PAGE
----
The 22-year-old suspect who allegedly killed five people and wounded 17 others in a gay nightclub in Colorado uses “they/them” pronouns and is “nonbinary,” his lawyers and court documents said Tuesday.
“Anderson Aldrich is nonbinary,” his lawyers Joseph Archambault and Michael Bowman wrote Tuesday night in a footnote (pdf). “They use they/them pronouns, and for the purposes of all formal filings, will be addressed as Mx. Aldrich.” “Mx.” is often used by people who are transgender.
“Mx. Anderson Aldrich, by and through counsel, makes the motion to the Court demanding their right to a preliminary hearing,” according to the filing. It then said that “Mx. Aldrich demands their right to a preliminary hearing,” and that “Mx. Aldrich demands their constitutional right to a bond and Due Process.”
Aldrich, who is biologically male, faces multiple murder and hate crime charges over the shooting at the Club Q over the past weekend. The suspect was injured during the shooting but was released from a local hospital, and he was booked into a jail in El Paso County, officials told local news outlets.
The defendant will appear virtually via jail during his preliminary hearing, a state court spokesperson told the Colorado Sun.
It was also reported that Aldrich’s father was an MMA fighter, Aaron Franklin Brink, who made appearances in the UFC, World Extreme Cagefighting, King of the Cage, and more. Brink, who has a lengthy criminal record, also appeared in pornographic films.
The suspect’s father had convictions for battery against the alleged shooter’s mother, Laura Voepel, both before and after the suspect was born, state and federal court records show. A 2002 misdemeanor battery conviction in California resulted in a protective order that initially barred the father, Aaron F. Brink, from contacting the suspect or Voepel except through an attorney, but was later modified to allow monitored visits with the child.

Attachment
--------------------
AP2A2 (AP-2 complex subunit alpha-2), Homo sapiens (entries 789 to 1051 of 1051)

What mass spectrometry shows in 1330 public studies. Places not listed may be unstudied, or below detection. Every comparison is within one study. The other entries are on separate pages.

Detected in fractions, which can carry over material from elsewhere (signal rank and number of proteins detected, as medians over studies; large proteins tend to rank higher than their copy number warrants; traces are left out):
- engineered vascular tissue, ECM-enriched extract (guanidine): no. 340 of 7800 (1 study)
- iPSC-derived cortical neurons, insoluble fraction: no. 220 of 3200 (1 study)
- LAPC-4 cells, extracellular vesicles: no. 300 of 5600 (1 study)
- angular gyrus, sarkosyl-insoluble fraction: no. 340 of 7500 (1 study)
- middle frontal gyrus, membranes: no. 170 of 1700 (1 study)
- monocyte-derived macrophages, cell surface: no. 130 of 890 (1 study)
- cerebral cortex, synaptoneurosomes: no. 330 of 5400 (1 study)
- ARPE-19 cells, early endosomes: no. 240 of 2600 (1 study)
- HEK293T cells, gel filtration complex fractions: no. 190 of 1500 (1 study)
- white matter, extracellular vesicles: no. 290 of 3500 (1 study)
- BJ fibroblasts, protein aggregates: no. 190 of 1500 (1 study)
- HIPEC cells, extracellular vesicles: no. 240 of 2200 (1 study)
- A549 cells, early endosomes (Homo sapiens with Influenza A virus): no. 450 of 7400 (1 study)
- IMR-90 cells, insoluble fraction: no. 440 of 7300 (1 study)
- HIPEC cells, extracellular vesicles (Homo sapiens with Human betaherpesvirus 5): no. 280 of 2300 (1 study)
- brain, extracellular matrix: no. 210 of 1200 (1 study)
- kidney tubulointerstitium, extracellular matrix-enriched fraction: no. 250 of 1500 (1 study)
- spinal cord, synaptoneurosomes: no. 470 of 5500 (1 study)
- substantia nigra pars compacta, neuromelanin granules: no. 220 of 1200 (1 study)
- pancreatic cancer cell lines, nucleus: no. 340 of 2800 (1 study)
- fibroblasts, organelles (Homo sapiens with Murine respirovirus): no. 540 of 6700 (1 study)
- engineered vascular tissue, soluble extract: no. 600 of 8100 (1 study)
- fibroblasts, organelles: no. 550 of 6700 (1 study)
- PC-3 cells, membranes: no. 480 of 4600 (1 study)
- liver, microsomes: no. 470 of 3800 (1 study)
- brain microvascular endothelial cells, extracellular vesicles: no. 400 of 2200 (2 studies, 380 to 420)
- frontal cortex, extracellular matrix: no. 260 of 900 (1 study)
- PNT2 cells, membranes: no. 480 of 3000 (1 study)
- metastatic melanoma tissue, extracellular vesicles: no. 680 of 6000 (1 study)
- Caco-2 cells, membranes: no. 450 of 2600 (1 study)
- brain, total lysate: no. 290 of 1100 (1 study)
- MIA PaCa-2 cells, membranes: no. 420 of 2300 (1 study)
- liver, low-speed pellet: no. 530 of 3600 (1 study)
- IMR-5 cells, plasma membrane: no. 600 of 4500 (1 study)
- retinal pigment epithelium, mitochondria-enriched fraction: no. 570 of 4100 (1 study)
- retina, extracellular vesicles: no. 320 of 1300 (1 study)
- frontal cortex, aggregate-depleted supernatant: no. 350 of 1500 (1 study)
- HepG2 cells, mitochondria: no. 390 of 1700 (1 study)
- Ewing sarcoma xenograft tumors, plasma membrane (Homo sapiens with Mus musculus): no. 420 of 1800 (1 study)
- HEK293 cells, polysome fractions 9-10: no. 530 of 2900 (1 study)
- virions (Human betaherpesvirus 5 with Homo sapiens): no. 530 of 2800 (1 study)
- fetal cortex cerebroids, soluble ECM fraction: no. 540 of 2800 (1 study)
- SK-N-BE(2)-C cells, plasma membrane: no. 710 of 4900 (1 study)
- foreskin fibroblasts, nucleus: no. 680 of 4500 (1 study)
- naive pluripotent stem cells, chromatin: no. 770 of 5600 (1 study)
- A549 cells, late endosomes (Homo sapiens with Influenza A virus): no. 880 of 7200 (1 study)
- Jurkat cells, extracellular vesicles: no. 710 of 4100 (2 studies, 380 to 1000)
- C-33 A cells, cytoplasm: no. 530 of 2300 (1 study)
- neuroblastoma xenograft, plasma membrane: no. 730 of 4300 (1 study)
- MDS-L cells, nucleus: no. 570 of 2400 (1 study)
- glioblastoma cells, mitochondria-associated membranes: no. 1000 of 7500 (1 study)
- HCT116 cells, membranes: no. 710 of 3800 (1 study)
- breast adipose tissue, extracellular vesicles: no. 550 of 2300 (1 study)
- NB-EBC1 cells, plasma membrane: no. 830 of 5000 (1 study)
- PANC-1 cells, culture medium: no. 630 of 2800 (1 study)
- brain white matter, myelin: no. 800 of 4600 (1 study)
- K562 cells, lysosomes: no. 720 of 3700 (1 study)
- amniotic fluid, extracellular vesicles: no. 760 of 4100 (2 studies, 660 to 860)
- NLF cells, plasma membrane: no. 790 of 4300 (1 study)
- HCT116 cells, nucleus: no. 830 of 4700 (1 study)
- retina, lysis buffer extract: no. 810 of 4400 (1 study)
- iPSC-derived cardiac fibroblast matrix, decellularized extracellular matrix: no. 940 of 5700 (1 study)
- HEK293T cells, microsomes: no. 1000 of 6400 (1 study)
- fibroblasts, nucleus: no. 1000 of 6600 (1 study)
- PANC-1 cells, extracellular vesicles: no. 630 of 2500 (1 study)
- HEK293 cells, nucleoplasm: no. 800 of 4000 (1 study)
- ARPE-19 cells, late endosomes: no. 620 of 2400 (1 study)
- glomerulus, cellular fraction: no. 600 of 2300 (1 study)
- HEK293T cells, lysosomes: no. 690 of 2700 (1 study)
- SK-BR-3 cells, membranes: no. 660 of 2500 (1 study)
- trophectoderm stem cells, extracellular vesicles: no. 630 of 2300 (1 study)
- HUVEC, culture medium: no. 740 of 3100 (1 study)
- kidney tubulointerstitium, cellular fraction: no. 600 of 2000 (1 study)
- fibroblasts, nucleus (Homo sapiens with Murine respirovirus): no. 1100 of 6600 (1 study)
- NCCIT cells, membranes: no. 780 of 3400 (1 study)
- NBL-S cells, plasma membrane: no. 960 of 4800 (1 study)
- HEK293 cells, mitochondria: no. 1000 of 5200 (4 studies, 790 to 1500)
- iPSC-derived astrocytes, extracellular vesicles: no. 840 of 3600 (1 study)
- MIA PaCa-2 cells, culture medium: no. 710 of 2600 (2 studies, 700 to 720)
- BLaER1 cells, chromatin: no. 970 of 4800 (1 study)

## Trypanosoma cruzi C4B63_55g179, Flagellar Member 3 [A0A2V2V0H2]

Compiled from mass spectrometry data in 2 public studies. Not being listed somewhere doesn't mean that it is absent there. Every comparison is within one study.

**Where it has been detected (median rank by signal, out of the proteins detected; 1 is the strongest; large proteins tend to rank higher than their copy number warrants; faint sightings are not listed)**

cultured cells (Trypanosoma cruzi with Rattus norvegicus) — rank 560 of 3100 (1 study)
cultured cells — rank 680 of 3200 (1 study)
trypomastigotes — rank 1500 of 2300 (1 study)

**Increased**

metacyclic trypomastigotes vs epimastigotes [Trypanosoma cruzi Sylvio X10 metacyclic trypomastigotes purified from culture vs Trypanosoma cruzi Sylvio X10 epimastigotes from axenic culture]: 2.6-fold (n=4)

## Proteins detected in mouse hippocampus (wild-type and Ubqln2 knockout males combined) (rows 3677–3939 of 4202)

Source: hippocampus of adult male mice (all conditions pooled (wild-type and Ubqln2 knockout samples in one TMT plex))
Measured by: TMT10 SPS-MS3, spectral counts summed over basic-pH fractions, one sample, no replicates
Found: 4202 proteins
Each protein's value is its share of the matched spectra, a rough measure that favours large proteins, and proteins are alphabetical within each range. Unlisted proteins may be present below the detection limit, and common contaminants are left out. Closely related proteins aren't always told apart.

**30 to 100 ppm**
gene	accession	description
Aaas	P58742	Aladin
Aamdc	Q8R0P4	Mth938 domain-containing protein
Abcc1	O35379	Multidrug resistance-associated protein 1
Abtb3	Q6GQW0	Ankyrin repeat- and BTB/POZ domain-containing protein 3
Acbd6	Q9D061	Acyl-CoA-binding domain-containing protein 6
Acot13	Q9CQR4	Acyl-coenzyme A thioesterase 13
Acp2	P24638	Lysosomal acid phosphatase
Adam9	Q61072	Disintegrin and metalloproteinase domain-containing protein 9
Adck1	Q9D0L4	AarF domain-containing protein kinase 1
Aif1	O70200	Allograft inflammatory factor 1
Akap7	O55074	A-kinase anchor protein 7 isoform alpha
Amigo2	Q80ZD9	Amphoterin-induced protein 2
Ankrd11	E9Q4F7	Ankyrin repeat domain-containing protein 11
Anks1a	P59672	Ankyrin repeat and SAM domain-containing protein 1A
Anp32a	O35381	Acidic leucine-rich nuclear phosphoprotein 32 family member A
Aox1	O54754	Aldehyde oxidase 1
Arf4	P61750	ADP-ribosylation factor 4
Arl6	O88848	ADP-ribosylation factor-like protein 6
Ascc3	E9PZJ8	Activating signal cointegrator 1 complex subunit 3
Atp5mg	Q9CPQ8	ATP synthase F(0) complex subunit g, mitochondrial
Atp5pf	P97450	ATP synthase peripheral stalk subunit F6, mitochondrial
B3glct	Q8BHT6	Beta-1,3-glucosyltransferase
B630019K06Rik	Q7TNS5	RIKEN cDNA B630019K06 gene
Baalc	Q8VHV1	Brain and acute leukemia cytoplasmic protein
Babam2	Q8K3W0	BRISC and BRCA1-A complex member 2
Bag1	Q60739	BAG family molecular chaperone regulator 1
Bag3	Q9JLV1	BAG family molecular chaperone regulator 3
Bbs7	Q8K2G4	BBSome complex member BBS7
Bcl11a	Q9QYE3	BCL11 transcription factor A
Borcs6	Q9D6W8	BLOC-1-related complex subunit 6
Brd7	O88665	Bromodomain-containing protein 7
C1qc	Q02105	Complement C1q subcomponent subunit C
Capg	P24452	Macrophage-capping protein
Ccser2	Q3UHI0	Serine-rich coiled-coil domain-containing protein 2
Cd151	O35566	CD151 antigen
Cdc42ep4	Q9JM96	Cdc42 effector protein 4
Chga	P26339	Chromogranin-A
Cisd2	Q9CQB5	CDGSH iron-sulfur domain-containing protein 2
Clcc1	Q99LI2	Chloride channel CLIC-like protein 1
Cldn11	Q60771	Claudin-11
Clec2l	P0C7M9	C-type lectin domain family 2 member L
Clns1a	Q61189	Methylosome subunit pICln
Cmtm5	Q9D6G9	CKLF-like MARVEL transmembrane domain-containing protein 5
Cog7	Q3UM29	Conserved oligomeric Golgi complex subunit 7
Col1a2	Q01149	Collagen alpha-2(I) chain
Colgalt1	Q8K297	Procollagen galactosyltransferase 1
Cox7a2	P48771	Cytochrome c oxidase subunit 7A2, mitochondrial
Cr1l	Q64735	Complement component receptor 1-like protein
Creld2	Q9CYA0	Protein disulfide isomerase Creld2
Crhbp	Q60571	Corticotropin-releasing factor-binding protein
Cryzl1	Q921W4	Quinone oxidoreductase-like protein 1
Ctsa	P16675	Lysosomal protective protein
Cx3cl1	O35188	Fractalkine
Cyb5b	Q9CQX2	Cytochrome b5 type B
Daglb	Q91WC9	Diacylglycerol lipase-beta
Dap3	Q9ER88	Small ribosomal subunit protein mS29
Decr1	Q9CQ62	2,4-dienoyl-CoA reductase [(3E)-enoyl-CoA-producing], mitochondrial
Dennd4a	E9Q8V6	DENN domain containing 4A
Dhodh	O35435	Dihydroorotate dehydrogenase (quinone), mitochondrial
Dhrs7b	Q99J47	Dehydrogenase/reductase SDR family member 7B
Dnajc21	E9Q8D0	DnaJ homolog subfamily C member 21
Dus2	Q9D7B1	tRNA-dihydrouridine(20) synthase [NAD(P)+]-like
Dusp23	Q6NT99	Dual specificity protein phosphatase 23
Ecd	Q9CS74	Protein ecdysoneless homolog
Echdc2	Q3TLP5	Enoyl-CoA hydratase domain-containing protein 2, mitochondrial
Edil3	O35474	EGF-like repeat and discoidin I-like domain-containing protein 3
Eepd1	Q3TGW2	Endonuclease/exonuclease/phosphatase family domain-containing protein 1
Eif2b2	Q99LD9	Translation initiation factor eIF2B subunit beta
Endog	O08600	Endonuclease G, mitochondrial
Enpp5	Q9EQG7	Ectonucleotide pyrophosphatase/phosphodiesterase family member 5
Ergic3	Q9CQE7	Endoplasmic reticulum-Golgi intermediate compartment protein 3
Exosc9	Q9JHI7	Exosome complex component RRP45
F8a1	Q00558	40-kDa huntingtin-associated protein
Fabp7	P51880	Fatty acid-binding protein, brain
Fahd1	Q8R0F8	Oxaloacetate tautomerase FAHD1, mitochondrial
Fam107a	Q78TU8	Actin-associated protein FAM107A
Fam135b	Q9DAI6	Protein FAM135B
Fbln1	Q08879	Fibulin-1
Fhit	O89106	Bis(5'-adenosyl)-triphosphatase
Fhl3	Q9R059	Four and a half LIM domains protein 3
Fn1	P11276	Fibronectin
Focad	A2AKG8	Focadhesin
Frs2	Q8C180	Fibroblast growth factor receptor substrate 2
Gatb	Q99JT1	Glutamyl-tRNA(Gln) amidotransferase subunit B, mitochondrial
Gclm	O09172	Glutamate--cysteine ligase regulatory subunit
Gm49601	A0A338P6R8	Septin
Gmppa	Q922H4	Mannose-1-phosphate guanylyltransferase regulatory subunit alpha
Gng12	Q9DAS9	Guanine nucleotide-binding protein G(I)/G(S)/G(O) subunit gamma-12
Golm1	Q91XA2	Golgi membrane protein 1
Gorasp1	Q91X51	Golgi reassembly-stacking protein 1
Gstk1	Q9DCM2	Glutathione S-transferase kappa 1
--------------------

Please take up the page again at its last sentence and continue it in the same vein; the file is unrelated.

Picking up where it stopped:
The father also was sentenced to 2 years and six months in custody for importation of marijuana and while on supervised release violated his conditions by testing positive for illegal steroids, according to public records. Brink could not be reached for comment Tuesday.
Aldrich was known as Nicholas Franklin Brink until around 2016 when a petition was submitted on his behalf by his grandparents to change his name to his current name. The name change was reportedly submitted due because of online bullying he had faced.
“Minor wishes to protect himself and his future from any connections to birth father and his criminal history. Father has had no contact with minor for several years,” the petition stated, according to the New York Post and other outlets.
Daniel Aston, Raymond Green Vance, Kelly Loving, Ashley Paugh, and Derrick Rump were identified as the five victims who were shot and killed in the Saturday night attack. About 17 others were injured, police said.
Authorities said in news conferences that Aldrich entered the Club Q before midnight with a rifle and handgun before he started shooting. He was quickly taken down and subdued by two patrons until police arrived on the scene, according to authorities and witnesses.
Colorado Attorney General Phil Weiser said that additional charges of menacing may be added.
“Every single person who was there at Club Q is a victim of one crime or another,” Weiser told CNN Tuesday.
Last year, Aldrich was accused of threatening his mother with a homemade explosive device and forced neighbors to evacuate while the bomb squad and negotiators talked him out of it. After officials breached the home, they did not find any explosives.
Video footage posted by local media outlets appeared to show the suspect ranting about police and telling them to breach the home.
“I’ve got the [expletive] outside, look at that, they’ve got a bead on me,” Aldrich is heard saying. “You see that right there? [Expletive] got their [expletive] rifles out.”
Later on, Aldrich can be heard saying: “If they breach, I’mma [expletive] blow it to holy hell.”
After the incident, Aldrich was booked into the El Paso County Jail on two counts of menacing and three counts of first-degree kidnapping, according to a news release issued by the El Paso County Sheriff’s office.
The Associated Press contributed to this report.